Pinwheel Galaxy

M101, NGC 5457

A galaxy of spiral form with a plane angled so that its spiral shape is clearly visible to an observer on Earth, some 21 million light years away. The Pinwheel is not in fact a perfect spiral, but slightly asymmetrical in shape, a factor which is though the betray a collision or interaction with another galaxy at some point in the past. The Pinwheel is rather more expansive than the Milky Way, and has at least five smaller companion galaxies.

In the skies of Earth, the Pinwheel Galaxy falls within the constellation of Ursa Major, just within that constellation's border with Boötes. It lies close to the 'handle' of the Plough or Big Dipper, forming the third point of a rough triangle with the first two stars of the handle, Benetnash and Mizar. The galaxy itself is far too faint to detect with the naked eye, and a fairly powerful telescope is needed to resolve its distinctive spiral structure.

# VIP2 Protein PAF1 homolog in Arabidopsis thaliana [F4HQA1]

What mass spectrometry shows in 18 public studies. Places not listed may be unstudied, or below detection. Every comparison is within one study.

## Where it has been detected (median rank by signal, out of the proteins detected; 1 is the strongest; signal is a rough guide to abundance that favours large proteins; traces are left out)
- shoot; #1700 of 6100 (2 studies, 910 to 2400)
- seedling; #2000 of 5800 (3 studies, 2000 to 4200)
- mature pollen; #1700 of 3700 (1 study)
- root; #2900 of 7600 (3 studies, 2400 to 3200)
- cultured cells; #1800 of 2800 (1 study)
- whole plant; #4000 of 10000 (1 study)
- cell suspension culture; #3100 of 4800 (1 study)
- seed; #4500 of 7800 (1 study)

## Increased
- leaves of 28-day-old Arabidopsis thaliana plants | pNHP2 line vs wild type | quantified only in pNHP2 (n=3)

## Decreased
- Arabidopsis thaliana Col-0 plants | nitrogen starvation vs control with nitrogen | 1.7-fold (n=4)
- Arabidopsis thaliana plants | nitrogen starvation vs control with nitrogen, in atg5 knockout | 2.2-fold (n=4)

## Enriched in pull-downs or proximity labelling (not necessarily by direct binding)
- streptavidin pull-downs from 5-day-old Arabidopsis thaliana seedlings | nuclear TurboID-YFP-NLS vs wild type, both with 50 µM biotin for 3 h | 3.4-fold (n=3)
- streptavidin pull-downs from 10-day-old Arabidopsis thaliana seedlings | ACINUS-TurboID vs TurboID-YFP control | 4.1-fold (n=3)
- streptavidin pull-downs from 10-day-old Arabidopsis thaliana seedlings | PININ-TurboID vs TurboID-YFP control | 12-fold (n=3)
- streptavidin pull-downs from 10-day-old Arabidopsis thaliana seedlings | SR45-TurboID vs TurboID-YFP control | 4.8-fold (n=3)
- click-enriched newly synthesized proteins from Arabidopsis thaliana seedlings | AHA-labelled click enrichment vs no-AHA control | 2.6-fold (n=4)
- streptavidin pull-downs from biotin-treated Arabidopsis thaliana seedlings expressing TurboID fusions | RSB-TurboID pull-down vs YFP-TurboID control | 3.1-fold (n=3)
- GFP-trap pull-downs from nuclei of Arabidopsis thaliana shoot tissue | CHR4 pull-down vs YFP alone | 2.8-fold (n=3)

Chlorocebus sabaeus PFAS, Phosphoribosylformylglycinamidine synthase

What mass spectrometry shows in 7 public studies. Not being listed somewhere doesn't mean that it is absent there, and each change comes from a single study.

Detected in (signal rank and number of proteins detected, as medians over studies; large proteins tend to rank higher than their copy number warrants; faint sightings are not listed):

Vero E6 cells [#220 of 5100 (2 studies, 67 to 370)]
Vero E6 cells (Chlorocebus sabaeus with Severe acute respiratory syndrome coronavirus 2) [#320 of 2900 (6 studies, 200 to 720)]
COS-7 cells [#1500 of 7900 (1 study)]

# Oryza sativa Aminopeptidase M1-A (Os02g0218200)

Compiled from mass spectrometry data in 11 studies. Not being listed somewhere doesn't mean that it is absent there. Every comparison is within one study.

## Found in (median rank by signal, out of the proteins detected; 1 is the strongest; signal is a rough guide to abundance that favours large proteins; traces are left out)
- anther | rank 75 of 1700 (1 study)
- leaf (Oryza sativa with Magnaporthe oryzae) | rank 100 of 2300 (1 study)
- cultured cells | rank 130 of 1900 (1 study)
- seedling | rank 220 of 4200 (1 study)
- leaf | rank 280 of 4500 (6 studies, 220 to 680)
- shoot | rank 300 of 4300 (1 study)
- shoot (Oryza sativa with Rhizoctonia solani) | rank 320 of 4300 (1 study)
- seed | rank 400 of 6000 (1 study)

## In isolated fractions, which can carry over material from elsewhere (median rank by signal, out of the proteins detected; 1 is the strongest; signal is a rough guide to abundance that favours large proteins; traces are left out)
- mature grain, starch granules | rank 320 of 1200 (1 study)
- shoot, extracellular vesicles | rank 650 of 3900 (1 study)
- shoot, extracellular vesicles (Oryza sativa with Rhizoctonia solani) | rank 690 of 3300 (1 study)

Indexes

Related Entries